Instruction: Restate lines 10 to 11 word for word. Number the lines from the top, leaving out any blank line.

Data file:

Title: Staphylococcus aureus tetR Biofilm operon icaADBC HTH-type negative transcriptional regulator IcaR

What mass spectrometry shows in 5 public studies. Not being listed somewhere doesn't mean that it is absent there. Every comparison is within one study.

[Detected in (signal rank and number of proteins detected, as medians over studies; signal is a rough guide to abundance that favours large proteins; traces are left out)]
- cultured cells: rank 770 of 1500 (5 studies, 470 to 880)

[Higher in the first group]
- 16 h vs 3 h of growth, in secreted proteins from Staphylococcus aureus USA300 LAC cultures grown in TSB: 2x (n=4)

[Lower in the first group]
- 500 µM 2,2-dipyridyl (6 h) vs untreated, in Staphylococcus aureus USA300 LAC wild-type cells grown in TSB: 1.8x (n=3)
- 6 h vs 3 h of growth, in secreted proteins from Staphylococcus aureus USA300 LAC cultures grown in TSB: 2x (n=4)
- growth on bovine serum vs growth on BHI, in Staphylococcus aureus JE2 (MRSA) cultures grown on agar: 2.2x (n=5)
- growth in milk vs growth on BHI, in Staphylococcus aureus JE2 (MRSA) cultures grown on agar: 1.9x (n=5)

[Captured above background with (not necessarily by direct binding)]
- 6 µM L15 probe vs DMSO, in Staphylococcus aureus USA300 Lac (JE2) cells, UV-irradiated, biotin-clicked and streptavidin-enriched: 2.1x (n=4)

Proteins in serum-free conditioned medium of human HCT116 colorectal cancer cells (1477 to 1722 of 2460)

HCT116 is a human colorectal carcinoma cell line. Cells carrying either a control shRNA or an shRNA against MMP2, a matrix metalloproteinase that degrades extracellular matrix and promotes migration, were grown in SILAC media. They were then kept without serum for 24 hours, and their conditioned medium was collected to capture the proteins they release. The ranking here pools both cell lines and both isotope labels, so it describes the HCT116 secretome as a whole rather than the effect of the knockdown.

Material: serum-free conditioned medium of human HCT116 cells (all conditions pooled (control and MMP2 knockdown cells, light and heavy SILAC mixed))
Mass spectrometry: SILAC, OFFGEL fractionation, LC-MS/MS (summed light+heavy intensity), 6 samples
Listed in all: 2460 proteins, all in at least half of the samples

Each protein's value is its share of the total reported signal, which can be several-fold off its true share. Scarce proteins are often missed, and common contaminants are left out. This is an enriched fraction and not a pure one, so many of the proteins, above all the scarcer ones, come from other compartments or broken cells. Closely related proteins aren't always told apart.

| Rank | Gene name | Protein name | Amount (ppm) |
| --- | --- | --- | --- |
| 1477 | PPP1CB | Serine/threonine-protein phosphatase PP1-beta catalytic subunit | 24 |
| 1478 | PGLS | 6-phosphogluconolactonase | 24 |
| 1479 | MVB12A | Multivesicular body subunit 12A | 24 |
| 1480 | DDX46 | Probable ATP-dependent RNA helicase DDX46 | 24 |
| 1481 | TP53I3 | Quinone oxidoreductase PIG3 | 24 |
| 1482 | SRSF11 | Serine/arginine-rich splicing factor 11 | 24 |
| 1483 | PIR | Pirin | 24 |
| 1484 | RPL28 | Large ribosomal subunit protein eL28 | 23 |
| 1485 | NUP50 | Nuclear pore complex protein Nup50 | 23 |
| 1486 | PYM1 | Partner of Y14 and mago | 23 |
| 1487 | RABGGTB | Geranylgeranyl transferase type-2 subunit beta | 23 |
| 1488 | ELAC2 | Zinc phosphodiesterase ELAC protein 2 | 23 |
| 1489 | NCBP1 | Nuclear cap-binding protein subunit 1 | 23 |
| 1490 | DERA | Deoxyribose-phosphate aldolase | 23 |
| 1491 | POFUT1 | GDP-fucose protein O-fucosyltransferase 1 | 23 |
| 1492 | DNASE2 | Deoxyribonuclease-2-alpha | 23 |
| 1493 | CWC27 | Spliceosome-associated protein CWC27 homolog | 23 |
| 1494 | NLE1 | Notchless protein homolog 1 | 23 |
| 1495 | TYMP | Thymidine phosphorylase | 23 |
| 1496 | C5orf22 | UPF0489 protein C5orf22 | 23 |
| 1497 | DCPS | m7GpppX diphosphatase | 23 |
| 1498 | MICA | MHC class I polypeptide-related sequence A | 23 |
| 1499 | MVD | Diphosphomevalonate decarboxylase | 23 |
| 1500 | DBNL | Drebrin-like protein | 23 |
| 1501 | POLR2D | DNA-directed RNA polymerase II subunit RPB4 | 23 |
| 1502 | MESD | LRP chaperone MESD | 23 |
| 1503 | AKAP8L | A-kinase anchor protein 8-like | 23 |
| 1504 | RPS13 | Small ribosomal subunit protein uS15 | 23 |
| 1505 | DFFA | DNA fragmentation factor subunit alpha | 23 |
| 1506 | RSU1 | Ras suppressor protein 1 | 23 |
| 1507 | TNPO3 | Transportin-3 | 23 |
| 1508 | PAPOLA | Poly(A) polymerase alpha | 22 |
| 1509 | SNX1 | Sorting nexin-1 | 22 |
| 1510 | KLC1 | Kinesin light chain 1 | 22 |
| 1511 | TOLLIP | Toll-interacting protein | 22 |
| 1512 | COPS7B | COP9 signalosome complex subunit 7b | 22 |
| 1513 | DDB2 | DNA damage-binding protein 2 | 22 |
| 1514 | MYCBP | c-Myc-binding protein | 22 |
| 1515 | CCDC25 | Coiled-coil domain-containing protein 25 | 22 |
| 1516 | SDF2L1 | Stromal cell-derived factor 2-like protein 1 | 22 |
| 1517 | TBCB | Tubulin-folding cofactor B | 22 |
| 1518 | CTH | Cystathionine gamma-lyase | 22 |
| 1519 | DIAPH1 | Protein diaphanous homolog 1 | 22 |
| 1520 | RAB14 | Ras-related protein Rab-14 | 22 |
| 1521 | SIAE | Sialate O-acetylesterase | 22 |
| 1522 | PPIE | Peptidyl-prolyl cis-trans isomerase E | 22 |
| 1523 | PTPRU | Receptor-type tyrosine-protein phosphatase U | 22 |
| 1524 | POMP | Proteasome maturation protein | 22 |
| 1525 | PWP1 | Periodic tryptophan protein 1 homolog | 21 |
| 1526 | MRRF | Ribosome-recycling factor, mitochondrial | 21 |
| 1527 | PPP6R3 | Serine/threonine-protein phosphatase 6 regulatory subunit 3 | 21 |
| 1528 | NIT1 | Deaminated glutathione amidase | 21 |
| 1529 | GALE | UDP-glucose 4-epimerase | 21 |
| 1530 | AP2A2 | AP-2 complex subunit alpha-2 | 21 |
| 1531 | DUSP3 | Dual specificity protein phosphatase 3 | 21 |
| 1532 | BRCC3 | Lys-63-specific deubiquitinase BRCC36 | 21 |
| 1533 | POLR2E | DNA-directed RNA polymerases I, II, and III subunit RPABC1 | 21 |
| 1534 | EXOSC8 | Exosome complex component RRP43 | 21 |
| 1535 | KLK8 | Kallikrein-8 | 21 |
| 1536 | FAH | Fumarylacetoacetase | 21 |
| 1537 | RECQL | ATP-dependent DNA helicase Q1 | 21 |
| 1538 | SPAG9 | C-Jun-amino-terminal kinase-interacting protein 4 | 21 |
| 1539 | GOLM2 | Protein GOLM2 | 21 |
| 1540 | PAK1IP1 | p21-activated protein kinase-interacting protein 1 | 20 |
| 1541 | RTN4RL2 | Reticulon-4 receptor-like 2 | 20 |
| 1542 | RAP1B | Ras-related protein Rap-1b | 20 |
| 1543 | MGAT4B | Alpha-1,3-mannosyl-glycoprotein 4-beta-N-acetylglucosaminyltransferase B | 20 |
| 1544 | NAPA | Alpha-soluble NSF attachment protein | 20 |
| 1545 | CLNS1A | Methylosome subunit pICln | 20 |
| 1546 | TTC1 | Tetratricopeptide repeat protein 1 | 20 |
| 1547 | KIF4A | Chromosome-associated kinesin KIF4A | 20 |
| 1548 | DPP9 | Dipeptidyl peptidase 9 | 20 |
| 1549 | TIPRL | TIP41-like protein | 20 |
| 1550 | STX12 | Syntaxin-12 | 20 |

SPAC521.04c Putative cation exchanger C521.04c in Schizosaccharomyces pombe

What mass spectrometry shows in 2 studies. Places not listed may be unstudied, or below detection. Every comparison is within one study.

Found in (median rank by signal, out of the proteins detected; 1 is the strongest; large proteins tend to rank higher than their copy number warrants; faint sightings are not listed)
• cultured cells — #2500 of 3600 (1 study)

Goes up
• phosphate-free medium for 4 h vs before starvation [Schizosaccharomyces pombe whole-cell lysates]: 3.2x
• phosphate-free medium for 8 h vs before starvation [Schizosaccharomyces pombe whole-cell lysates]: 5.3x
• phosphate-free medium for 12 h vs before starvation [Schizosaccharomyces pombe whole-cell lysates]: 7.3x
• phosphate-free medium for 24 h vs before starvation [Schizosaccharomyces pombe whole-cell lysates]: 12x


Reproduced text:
- growth on bovine serum vs growth on BHI, in Staphylococcus aureus JE2 (MRSA) cultures grown on agar: 2.2x (n=5)
- growth in milk vs growth on BHI, in Staphylococcus aureus JE2 (MRSA) cultures grown on agar: 1.9x (n=5)